Tag: Utah Jazz

Trey Burke, Tony Parker

Trey Burke knows this is key year for Utah, his career


Utah has become nearly everybody’s trendy pick to climb up into the bottom of the Western Conference playoffs, passing falling Portland (I’m included in that group). The way the Jazz played after the All-Star break — 19-10 record while holding opponents to 94.8 points per 100 possessions (89 points per game) with a great defense that turned heads around the league. After Enes Kanter was shipped to Oklahoma City and Rudy Gobert started at center, Utah was a defensive force.

Another change that mattered for that team — Dante Exum was made the starting point guard. He was a better defender and used less of the offense than Trey Burke, which meant more offensive touches for Gordon Hayward and the better playmakers on the team.

Now Exum is out for next season with an ACL injury, and Burke is being thrust back into the starter’s role. Entering his third NBA season after staring at Michigan, Burke knows this is a key season for him to prove he is a starting NBA point guard who can run a playoff team, something he talked about with the Salt Lake Tribune’s Aaron Falk.

“I haven’t hit the goals that I have for myself,” Burke said between fulfilling autograph requests and posing for pictures at a community fair. “But I feel like they’ve been two solid years. I’ve been learning a lot, especially over this summer and last summer. But I know I have a lot of room to improve and I’m willing to work on those areas….

“It’s always unfortunate to see that,” he said of Exum’s injury. “You don’t want to see that for nobody. But it’s a part of the game and unfortunately it happened to Dante. It’s something that I really felt like [this year] was a opportunity either way. But I guess people see it more as an opportunity now because obviously we play the same position. I have to be ready to step up again and just make plays for the team. I think the biggest thing for the team is just winning. I could sit here and talk about a lot of personal things, but as long as we’re winning everything else will take care of itself.”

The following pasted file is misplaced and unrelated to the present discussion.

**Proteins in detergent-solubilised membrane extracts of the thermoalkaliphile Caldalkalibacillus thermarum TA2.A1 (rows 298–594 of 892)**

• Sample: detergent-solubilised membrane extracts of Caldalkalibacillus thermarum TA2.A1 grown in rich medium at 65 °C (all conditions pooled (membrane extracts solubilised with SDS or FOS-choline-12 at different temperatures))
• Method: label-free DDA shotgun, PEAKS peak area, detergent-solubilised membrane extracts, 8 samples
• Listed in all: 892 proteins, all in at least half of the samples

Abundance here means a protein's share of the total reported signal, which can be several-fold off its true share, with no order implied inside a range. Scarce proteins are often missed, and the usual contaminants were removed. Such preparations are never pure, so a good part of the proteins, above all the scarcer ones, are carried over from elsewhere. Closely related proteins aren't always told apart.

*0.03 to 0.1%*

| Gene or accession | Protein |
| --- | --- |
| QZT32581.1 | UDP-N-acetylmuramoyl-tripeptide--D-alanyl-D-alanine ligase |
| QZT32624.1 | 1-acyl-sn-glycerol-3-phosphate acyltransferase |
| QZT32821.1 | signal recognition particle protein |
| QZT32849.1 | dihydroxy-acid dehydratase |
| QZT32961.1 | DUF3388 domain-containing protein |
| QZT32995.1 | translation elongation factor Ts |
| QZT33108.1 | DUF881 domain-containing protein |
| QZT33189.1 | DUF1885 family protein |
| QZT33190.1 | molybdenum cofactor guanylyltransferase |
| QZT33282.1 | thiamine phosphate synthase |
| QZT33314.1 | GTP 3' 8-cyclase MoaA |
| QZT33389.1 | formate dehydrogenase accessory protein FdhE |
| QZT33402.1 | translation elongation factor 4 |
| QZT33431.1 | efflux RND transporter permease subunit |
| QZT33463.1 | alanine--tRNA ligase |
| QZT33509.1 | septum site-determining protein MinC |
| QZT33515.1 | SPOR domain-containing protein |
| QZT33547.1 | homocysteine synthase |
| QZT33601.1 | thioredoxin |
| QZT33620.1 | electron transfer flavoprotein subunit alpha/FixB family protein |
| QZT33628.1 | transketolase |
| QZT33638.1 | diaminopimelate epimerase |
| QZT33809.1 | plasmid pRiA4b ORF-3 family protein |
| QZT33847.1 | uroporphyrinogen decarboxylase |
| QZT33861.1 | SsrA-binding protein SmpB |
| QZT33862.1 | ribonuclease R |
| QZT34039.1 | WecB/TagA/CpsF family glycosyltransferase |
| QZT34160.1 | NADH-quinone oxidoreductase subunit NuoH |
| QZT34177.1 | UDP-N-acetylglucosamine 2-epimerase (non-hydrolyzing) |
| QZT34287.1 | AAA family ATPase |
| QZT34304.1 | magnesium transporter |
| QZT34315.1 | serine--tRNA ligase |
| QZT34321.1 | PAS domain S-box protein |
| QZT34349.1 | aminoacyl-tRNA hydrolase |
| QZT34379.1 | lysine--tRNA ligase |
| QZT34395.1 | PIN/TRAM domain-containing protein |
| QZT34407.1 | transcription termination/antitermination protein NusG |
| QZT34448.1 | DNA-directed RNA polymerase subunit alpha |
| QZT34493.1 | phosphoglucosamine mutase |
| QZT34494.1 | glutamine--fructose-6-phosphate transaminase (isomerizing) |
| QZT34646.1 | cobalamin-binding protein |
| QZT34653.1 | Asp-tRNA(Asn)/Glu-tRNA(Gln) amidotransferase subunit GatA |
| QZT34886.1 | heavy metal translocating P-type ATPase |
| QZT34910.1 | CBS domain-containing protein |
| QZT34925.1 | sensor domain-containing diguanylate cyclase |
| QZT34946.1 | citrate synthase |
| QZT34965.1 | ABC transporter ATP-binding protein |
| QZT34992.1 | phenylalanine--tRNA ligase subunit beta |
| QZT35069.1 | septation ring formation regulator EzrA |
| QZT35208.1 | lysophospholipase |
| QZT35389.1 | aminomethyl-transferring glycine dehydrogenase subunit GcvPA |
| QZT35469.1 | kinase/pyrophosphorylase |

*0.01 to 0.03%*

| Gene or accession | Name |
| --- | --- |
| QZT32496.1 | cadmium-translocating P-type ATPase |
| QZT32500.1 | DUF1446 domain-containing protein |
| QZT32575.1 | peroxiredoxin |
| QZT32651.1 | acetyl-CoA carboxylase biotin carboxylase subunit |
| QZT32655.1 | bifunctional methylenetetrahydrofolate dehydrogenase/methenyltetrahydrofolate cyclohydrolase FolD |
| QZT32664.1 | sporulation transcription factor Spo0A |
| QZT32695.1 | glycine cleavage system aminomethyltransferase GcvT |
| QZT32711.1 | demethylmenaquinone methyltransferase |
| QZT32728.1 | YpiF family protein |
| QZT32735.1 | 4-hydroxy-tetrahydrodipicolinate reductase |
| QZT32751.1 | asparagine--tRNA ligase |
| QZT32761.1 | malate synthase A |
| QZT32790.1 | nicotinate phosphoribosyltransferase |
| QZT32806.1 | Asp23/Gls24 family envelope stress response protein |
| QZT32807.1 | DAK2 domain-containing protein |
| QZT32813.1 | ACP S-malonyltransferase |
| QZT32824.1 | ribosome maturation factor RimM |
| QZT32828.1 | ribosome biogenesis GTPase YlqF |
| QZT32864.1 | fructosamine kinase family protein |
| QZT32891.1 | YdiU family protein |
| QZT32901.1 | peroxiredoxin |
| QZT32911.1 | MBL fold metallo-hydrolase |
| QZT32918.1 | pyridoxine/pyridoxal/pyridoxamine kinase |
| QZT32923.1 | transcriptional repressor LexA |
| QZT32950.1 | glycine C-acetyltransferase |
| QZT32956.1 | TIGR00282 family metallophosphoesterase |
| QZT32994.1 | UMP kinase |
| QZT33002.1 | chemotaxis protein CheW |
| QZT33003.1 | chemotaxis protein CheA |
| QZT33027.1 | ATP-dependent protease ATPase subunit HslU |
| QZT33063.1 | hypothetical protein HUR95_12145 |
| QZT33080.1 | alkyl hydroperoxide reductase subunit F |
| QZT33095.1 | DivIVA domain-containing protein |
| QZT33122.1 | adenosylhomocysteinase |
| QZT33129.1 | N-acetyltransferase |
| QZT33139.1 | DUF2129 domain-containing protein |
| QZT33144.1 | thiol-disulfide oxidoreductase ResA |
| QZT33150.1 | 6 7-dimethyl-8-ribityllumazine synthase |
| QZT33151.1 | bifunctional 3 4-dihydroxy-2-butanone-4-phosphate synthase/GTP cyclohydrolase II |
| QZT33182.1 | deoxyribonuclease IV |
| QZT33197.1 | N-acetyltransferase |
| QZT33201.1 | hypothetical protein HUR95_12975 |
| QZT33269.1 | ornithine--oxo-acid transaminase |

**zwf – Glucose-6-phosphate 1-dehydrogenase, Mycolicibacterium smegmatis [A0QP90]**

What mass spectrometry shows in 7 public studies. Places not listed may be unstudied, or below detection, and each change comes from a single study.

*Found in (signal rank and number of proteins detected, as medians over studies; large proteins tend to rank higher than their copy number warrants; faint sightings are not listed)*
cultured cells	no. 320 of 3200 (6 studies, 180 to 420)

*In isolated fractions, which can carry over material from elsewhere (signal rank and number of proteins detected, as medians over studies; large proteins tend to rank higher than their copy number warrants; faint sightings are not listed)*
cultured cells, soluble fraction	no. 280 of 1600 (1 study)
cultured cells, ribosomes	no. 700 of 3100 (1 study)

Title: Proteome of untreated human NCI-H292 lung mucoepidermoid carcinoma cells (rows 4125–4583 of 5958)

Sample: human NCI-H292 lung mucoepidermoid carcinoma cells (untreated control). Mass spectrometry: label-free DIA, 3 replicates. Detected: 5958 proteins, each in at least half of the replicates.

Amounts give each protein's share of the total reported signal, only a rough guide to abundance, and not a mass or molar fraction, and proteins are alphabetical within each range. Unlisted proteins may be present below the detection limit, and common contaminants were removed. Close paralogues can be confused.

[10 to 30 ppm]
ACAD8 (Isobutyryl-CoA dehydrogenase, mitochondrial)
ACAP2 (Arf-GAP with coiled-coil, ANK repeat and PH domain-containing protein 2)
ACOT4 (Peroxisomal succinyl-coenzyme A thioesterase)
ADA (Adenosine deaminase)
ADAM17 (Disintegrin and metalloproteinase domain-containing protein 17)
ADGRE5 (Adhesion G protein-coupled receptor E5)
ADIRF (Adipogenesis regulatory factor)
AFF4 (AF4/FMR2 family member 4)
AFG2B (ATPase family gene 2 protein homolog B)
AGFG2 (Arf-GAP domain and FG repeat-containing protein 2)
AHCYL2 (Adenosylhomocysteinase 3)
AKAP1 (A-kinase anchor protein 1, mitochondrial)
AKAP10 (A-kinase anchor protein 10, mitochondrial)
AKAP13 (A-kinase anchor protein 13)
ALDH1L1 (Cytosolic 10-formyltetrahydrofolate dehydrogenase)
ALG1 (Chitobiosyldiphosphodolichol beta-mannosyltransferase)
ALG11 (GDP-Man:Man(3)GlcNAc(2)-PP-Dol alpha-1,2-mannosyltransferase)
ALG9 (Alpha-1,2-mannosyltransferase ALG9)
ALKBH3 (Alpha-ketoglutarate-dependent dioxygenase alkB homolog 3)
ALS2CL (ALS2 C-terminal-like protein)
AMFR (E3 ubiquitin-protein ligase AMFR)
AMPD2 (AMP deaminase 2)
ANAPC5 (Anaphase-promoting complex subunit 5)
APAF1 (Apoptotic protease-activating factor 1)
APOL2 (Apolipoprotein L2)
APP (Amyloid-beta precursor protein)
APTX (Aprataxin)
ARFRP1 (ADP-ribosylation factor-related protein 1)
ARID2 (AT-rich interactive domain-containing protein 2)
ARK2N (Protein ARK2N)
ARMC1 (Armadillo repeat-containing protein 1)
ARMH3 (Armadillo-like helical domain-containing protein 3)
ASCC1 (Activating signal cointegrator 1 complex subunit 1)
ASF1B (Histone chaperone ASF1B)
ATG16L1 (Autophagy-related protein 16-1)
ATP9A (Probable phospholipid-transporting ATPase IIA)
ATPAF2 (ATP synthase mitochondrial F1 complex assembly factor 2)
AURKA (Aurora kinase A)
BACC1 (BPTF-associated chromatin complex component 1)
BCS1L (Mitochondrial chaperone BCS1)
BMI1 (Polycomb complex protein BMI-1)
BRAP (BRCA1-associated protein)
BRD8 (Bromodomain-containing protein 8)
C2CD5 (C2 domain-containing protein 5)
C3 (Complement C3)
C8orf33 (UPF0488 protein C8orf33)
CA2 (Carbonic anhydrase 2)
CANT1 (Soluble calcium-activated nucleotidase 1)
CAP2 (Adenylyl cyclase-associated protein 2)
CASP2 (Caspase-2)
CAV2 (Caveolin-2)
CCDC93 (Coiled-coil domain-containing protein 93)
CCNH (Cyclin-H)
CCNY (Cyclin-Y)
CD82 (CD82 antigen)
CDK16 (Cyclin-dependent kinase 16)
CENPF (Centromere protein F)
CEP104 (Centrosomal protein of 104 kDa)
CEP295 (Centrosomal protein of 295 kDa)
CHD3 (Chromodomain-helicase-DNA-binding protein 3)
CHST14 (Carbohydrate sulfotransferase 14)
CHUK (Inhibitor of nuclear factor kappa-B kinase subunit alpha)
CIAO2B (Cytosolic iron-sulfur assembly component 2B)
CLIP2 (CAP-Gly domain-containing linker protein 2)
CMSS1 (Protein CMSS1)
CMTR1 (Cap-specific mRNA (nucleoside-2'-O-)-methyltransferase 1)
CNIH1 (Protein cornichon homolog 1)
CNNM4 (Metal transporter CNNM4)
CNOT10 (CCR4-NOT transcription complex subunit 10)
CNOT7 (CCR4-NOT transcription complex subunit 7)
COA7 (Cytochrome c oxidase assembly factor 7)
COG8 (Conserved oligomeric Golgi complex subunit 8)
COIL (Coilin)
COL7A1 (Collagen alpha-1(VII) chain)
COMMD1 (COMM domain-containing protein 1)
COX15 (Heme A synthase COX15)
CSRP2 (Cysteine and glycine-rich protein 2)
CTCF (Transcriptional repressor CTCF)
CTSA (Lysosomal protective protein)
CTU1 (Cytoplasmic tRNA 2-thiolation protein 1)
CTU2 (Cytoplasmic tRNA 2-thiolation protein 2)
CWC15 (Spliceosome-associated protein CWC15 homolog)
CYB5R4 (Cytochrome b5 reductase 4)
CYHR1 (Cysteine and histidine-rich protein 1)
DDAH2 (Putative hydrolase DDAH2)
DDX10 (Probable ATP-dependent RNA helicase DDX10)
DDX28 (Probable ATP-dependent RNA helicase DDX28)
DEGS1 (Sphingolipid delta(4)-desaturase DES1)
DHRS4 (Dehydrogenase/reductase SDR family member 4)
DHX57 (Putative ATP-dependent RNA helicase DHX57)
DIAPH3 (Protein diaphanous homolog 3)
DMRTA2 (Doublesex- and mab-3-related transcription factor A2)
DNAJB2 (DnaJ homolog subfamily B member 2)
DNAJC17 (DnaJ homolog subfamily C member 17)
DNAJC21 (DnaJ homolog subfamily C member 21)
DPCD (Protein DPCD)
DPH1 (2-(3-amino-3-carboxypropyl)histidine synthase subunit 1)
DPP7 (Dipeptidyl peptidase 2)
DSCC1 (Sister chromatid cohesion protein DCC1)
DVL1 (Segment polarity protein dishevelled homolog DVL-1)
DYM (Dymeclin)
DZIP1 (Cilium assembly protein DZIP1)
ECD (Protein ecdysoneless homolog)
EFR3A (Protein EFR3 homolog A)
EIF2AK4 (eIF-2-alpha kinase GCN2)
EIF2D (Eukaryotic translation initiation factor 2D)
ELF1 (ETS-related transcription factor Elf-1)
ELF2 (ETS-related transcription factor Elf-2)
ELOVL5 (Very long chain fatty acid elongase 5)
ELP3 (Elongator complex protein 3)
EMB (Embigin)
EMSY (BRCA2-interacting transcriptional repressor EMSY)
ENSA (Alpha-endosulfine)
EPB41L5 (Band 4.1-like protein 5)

Burke is eligible for a contract extension after this coming season. How he plays this season will determine if the Jazz are even interested in that or in moving him so Exum can have a clear path.

There are two personal things Burke needs take care of to get to the winning, at least at the rate the Jazz expect.

First is defense, he did get beat plenty out on the perimeter. That said, playing with Gobert to protect the rim and clean up his mistakes did help — when Burke and Gobert were paired last season the Jazz allowed just 99.7 points per 100 possessions (with Exum and Gobert it was 98 per 100). Burke can be better on this end of the court, but he’ll be in a better position to do so this season.

Second, and more important, is taking fewer bad shots. For Burke, less is more. Burke is confident in his abilities as a playmaker and shooter, but he makes poor choices too often (ones he got away with in college). Last season he took 38.8 percent of his shot attempts from three, and hit just 31.8 percent of them. He doesn’t get to the rim enough, his assist numbers are not great. The Jazz’s offense dipped a very slight 0.9 points per 100 possessions after the All-Star break last season, but the ball was not in the hands of Exum to create plays as much as Hayward. And you saw the potential there. If Burke is going to be the guy with the ball in his hands, he needs to both make better decisions when he has it (make better shot choices) and cede some of that control to Hayward to make plays, or guys like Alec Burks to get their shots. Burke cannot be the offensive fulcrum.

Utah is going to be one of the most interesting teams to watch next season in the NBA — and it’s been a long time since we got to say that.

NBA rookie survey suggests Karl-Anthony Towns over Jahlil Okafor was a mistake

2015 NBA Draft

Most NBA teams would have picked Karl-Anthony Towns over Jahlil Okafor with the No. 1 pick in the 2015 NBA draft. I would have. The Timberwolves did.